In keeping with the Madam Crock Pot’s unorthodox reputation, I have chosen to post recipes that are a little out of the ordinary and beyond the meat n’ potatoes, stews and pot roasts. I hope you enjoy them!

Baked Apples with Cider Sauce
For a 4 to 5 quart slow-cooker

6 to 8 apples (Choose a firm apple-type like Northern Spy, MacIntosh, Spartan, etc) (No need to peel!)
½ cup packed brown sugar
½ cup raisins (or try another dried fruit like cranberries etc)
3/4 tsp cinnamon
¼ tsp numeg
¼ tsp cloves
½ cup apple cider
2 tbsp butter or margarine, melted
2 tsp cornstarch

Core each apple almost to the base but leave the bottom intact. Slice off about ¾ inch wide strip of peel around the top of each apple.  If necessary, trim the base of each apple to make it flat on the bottom and to stay level and upright in the slow cooker.

In a small bowl combine: sugar, raisins, cinnamon, nutmeg and cloves. Pack this mixture into the hollowed-out core of each apple. Place apples in slow cooker. Whisk together cider and butter and pour over apples.

Cover and cook on LOW for about 3 to 4 hours, basting several times. The apples are done when they are wrinkly and very tender.  Transfer apples to a shallow baking-serving dish and keep warm.
Whisk together 2 tsp cornstarch with 1 tbsp very cold water. (or, place cornstarch and water in a small jar with a lid. Place lid on jar and shake together until mixed.) Whisk this mixture into liquid in slow cooker. Cover and cook on HIGH until sauce is thickened, about 15 minutes. Drizzle over apples and serve.

Roasted Garlic Bulbs
For a 4 to 6 quart slow-cooker

6 plump garlic bulbs
1 tbsp olive oil
1 tsp dried basil, or oregano, or Italian seasoning

NOTE: you will need a large piece of foil—large enough to create a loosely sealed packet to wrap around the garlic and easily fit into the slow-cooker.

Remove just the papery outer layer from each garlic bulb. Cut the tops off the bulbs to just expose the tips.
Arrange the garlic, with the hairy, root side down (cut-tops facing up) in a single layer on a large foil sheet. Drizzle with oil and sprinkle basil on top.
Pull foil up and around the garlic loosely and fold the edges to seal the packet. Place the packet, flat in the slow cooker.
Cover and cook on low for about 2 hours. Bulbs are one when they smell fragrant, are tender to a fork and appear golden brown.
These roasted garlic bulbs can be mashed and frozen in small quantities for later use in soups, salads, pasta sauces, or as toppings for pasta, bruschetta or baguettes…the list is endless!
Caramelized Onions
For a 5 to 6 quart slow-cooker
These onions make a gorgeous addition to almost any meat dish and a wonderful topping for pizza, burgers, meatloaf or a veggie loaf. 

12 cups thinly sliced Spanish onion (about 4 large onions or 3 lbs)
¼ cup butter cut into ½ inch cubes
1 tbsp brown sugar
1 tbsp cider vinegar
1 tsp salt

Place onions in slow cooker. Top with butter, sugar, vinegar and salt. Mix just to combine.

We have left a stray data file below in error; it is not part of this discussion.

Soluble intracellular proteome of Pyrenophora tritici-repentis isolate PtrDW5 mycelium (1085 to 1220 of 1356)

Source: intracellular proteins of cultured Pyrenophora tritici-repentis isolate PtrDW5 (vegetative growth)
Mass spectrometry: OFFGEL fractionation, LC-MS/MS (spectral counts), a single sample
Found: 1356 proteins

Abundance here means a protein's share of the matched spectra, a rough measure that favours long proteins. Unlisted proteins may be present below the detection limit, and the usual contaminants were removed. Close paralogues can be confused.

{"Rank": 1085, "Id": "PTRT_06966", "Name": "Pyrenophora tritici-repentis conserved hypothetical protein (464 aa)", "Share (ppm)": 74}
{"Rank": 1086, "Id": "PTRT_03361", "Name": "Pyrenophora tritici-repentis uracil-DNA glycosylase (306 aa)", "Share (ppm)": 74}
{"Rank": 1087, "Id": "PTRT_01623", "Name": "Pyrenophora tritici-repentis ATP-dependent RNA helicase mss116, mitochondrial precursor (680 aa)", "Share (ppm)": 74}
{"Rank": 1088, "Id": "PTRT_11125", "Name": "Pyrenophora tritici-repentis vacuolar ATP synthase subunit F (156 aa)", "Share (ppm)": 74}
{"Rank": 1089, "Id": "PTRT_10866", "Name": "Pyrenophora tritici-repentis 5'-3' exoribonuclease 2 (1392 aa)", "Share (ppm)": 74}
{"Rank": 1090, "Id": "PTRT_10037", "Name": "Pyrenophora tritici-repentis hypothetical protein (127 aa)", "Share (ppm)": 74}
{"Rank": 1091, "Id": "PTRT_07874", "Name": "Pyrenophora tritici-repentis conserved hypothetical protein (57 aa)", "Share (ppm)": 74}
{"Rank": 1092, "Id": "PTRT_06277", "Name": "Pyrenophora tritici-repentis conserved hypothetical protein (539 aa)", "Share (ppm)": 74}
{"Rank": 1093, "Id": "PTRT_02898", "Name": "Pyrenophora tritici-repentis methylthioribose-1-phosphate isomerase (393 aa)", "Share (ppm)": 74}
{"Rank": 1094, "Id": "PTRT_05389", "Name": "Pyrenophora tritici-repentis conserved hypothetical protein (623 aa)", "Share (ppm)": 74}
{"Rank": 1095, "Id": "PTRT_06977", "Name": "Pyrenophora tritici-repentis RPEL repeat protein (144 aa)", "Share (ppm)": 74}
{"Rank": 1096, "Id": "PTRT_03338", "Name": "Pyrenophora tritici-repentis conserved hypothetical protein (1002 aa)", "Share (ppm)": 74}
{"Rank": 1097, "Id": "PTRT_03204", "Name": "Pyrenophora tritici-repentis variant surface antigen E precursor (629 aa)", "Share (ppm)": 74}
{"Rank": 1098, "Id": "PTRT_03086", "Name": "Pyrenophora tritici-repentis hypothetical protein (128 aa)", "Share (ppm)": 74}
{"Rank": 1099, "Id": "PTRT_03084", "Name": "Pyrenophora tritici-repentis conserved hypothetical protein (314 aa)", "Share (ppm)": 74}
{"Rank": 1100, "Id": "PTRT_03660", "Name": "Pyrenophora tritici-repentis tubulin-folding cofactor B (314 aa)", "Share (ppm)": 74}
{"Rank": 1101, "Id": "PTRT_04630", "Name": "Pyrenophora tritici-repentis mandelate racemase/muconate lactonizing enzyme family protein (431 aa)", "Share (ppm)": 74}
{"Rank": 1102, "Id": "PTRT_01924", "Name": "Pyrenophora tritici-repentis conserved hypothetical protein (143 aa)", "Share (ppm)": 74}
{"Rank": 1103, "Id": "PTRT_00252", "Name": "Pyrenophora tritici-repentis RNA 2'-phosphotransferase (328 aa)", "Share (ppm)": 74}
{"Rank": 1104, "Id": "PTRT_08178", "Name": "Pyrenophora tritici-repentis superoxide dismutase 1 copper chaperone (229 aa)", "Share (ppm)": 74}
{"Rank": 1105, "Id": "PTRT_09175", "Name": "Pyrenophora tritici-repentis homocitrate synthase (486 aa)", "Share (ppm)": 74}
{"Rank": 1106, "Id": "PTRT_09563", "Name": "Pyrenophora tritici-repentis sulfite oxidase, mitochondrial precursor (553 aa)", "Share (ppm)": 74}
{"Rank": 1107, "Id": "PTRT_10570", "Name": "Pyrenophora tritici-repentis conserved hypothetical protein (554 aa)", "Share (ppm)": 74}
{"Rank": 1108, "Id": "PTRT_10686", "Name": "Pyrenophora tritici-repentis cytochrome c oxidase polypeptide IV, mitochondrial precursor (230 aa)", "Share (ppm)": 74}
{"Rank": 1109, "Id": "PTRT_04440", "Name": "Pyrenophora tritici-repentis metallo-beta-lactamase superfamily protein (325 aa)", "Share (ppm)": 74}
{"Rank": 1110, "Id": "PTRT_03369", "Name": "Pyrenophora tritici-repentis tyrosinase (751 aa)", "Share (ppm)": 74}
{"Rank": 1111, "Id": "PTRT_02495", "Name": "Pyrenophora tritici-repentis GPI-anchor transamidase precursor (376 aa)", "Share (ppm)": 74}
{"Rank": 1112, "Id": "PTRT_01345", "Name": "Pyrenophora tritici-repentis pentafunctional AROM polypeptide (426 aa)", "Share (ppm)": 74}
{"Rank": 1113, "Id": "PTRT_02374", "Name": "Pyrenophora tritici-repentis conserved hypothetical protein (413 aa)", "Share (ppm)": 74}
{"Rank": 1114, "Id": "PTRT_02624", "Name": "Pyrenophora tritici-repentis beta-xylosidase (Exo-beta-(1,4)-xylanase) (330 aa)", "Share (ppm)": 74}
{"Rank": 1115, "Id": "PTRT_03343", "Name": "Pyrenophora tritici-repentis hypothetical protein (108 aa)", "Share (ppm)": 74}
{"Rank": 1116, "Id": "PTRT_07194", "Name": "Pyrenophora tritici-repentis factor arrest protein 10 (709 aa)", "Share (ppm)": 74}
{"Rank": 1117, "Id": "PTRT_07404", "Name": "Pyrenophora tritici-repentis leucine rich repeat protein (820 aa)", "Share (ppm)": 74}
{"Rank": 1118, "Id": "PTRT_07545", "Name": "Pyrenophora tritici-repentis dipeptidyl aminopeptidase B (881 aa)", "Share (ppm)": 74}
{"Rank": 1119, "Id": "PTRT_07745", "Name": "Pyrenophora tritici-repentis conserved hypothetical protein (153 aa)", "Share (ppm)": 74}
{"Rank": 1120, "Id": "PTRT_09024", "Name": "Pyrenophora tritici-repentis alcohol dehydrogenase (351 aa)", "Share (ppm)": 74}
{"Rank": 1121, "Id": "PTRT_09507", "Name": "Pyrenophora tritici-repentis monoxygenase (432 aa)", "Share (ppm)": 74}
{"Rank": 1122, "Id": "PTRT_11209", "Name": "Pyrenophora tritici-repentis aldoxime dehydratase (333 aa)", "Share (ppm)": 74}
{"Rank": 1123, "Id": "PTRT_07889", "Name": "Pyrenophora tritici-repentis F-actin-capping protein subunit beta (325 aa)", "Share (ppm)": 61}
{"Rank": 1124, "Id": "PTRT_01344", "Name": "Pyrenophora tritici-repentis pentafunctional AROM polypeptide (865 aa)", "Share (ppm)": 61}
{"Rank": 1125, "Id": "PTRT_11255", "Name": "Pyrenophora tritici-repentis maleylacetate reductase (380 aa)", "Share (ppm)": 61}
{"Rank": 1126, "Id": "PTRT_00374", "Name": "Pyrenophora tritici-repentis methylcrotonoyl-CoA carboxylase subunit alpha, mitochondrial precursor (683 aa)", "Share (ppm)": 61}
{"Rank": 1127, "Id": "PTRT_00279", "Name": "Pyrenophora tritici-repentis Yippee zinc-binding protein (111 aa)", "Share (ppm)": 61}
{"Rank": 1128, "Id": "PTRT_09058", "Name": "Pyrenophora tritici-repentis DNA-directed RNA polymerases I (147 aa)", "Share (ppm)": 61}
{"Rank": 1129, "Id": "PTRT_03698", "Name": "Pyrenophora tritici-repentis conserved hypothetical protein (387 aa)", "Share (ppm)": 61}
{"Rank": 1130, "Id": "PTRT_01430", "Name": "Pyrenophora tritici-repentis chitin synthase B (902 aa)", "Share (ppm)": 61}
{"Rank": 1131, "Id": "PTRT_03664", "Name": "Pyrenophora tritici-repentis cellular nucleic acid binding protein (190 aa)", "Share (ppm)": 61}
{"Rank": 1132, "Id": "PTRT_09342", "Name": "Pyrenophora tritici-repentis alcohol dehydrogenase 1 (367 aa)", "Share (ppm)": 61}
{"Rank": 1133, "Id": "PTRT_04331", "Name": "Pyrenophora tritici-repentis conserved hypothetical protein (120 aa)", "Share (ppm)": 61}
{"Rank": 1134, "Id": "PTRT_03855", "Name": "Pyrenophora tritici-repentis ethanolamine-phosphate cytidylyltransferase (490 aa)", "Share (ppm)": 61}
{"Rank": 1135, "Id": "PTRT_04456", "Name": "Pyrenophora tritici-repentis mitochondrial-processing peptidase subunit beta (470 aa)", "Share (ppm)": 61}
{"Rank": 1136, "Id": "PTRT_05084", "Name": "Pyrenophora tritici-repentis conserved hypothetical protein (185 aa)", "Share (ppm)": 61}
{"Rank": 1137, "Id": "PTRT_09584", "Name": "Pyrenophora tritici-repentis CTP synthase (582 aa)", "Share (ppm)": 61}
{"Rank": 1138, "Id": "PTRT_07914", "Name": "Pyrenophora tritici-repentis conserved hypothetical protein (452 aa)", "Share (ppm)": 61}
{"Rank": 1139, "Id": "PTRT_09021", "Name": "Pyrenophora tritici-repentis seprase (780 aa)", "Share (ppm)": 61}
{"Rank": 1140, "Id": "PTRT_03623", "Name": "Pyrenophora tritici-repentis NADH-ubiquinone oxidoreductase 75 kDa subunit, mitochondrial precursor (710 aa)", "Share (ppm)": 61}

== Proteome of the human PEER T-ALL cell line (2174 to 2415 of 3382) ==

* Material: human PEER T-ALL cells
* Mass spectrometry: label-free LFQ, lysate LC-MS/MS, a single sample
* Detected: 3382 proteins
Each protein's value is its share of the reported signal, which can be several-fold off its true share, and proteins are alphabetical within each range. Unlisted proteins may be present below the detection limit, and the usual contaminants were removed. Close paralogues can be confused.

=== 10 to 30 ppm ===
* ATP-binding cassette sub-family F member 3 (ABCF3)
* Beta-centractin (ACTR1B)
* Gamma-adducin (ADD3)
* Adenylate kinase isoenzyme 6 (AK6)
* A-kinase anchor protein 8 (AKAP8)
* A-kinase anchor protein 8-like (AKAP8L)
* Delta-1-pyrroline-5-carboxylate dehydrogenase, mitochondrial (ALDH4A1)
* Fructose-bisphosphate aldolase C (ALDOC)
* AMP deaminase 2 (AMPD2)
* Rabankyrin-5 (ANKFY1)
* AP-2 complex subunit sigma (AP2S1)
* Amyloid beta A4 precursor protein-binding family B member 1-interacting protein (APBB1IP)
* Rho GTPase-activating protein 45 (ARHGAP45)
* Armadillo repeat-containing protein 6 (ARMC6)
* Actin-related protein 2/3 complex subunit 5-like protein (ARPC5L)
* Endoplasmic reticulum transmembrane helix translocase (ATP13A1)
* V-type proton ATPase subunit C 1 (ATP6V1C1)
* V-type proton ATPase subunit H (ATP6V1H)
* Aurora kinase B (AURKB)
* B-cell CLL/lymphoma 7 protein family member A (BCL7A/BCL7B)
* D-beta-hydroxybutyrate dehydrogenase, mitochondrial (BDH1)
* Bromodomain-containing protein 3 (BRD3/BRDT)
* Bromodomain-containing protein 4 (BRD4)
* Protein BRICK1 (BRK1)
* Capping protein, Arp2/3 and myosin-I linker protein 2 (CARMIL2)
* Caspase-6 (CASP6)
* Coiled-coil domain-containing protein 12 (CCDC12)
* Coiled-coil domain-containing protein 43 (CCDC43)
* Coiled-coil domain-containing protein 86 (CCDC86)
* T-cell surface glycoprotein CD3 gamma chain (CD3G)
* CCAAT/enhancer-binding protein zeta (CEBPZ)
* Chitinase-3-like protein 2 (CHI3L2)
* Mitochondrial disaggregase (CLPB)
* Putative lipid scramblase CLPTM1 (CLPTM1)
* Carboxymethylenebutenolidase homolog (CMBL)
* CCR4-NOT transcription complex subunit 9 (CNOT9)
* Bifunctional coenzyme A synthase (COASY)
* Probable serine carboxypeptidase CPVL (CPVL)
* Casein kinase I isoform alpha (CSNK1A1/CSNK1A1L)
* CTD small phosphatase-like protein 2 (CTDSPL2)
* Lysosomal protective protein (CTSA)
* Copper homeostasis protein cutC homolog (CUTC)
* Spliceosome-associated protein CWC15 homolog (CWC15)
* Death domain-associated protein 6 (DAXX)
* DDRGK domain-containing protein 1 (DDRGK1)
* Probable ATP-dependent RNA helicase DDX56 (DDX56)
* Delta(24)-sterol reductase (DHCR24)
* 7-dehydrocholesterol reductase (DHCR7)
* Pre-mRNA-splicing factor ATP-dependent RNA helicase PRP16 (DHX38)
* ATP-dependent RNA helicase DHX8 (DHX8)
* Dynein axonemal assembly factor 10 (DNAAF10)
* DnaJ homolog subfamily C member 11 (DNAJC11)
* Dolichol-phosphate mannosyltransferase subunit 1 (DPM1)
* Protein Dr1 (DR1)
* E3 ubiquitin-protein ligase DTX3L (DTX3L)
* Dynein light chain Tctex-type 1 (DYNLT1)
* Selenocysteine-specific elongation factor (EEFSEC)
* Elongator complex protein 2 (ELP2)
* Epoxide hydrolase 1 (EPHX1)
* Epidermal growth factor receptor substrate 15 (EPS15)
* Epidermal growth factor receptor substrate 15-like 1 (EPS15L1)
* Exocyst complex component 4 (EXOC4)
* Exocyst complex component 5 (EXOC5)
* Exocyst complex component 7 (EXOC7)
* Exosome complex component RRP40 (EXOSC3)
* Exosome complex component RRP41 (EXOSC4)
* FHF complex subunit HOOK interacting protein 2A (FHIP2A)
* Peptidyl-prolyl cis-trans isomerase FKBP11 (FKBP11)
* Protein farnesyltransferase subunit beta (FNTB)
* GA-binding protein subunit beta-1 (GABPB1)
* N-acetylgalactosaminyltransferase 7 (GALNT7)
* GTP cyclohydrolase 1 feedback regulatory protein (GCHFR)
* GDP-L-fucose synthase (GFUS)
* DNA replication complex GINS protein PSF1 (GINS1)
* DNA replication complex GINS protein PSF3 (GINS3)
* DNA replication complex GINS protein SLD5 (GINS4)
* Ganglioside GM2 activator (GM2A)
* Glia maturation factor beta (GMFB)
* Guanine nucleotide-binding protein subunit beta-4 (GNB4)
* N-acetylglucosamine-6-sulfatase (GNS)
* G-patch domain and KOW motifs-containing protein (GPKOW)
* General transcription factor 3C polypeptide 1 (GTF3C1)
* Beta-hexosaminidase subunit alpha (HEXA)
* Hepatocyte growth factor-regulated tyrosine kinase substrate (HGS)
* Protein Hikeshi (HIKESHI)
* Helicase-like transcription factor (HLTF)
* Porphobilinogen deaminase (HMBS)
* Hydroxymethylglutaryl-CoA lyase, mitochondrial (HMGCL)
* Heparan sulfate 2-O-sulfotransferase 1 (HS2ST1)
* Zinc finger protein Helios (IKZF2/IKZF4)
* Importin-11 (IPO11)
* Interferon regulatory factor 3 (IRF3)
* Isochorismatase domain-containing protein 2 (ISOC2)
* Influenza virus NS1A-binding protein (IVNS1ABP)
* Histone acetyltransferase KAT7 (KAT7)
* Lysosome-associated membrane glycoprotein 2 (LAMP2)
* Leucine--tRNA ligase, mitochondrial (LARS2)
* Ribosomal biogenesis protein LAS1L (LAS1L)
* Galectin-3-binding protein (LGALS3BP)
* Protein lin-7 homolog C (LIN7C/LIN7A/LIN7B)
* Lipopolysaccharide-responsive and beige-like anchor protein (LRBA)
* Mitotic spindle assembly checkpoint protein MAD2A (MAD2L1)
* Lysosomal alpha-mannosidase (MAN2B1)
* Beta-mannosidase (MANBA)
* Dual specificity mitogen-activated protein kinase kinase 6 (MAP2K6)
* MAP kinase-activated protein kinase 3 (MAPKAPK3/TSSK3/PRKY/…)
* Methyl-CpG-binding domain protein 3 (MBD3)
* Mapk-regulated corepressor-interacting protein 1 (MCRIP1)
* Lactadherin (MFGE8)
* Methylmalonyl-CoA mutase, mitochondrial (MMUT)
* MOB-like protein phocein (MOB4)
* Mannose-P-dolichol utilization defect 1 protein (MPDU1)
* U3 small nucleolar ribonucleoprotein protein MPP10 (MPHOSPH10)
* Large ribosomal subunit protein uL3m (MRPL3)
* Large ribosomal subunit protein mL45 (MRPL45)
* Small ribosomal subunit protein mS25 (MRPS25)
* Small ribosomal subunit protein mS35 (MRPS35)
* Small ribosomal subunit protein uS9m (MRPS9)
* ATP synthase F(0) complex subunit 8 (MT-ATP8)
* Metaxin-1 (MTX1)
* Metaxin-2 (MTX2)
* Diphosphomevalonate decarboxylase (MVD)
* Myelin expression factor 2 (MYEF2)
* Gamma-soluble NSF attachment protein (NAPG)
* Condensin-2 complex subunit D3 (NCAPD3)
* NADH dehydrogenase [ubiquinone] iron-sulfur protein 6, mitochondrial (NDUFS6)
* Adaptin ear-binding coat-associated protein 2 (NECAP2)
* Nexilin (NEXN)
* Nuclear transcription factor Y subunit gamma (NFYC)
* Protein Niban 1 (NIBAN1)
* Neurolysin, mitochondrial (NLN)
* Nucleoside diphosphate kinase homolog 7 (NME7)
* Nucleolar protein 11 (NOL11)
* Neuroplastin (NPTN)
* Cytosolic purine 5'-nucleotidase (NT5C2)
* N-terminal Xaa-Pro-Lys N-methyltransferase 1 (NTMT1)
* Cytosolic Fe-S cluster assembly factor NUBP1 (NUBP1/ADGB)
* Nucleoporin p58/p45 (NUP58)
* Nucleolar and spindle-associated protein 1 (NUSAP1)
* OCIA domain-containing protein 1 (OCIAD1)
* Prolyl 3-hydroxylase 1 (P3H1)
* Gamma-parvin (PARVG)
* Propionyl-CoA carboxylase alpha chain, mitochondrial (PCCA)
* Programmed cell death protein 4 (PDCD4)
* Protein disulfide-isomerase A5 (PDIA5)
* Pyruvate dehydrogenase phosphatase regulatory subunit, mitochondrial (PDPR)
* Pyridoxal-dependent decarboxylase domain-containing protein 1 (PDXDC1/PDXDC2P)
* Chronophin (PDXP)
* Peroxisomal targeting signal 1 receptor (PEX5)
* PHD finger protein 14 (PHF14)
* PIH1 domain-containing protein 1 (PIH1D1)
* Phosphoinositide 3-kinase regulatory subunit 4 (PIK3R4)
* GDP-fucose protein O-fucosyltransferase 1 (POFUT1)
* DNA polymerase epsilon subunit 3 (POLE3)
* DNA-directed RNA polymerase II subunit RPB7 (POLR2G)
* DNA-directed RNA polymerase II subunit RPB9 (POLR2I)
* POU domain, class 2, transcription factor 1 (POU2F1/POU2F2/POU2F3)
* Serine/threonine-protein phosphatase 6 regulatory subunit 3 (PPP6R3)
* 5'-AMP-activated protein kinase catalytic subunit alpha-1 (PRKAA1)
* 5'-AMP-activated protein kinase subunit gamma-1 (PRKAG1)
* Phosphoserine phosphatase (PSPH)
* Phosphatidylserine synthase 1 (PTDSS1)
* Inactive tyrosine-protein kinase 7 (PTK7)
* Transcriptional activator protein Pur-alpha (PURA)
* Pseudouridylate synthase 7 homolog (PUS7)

Cover and cook on high about 6-7 hours, stirring about every one to two hours, until golden but onions are still moist-not BAKED.
Store in the fridge for 1-2 days or you may even freeze them for use later on.

Pearly Onions with Dried Cranberries
8 cups pearl onions (about four 284 g packages)
1 cup dried cranberries
2 tbsp olive oil
2 tbsp red wine vinegar
1 tbsp tomato paste
1 tsp grated orange rind (or dried lemon rind will do)
1 bay leaf (tie a 15 inch length string to the stem)
 ½ tsp salt
¼ tsp pepper
1 garlic clove, diced finely

1 tbsp cornstarch
In a Pyrex or oven-proof dish, place onions and cover with boiling water. (This will help to skin them!) Let stand for 1 minute and then drain and peel…this may take a little while to do!
In the slow cooker, combine onions, 1 cup of water, raisins, oil, vinegar, tomato paste, orange rind, bay leaf (Tip: tie a 15-inch length of string to the Bayleaf’s short stem then dangle the string out of the edge of the slow cooker so you can pull the leaf out later), salt pepper and garlic.
Cover and cook on low about 4-6 hours until onions are tender. Pull on string and DISCARD Bay Leaf!
Move onions to one side of the slow cooker. In a small bowl whisk 1 tbsp cornstarch with 2 tbsp water (or place these two ingredients in a small jar with a lid and shake together until combined). Whisk this mixture into the liquid in the slow cooker. Stir very gently to combine. Cover and cook on high until sauce is shiny and onions are coated.

Red Lentil and Carrot Soup with Coconut Milk

For a 5 to 6 quart slow-cooker
Serves 4-6 as a main course or 8-10 as a starter.
2 cups red lentils
1tbsp vegetable oil
2 onions, finely chopped
4 cloves garlic, minced
2 tsp turmeric
2 tsp cumin seeds
1 tsp salt
½ tsp black peppercorns
a few drops hot pepper sauce (to taste)
1 28 oz can tomatoes, including juice
2 large carrots, peeled, cut in half lengthwise and thinly sliced
1 tbsp freshly squeezed lemon juice
6 cups vegetable or chicken broth
1 14 oz can coconut milk
thin slices or lemon
finely chopped cilantro
In a colander, rinse lentils thoroughly under cold water. Set aside. In a skillet, heat oil over medium heat. Add onions and cook, stirring, until soft. Add garlic, turmeric, cumin seeds, salt, peppercorns and a few drops hot pepper sauce. Add tomatoes and bring to a boil, breaking up with back of spoon. Stir in carrots, lentils, lemon juice and broth.
Transfer mixture to slow cooker. Cover and cook on LOW for 8-10 hours or on HIGH for 4-5 hours until carrots are tender and mixture is bubbling. Stir in coconut milk and cook on HIGH for 20-30 minutes, until heated through. When serving, garnish each serving with lemon slices and cilantro, if using.

Squash Soup (with Shrimp or Scallops, name your fancy!)
For a 5 to 6 quart slow-cooker

1 stalk lemongrass
(prepare a small sachet 3-inch square of cheesecloth and 12-inchstring to contain the chopped lemongrass in the slow cooker)
4 cups cubed butternut squash (half of a medium sized squash) Tips: to speed up the production, buy chopped squash sold in a plastic clamshell container from Costco in the produce section, or buy frozen chopped squash!)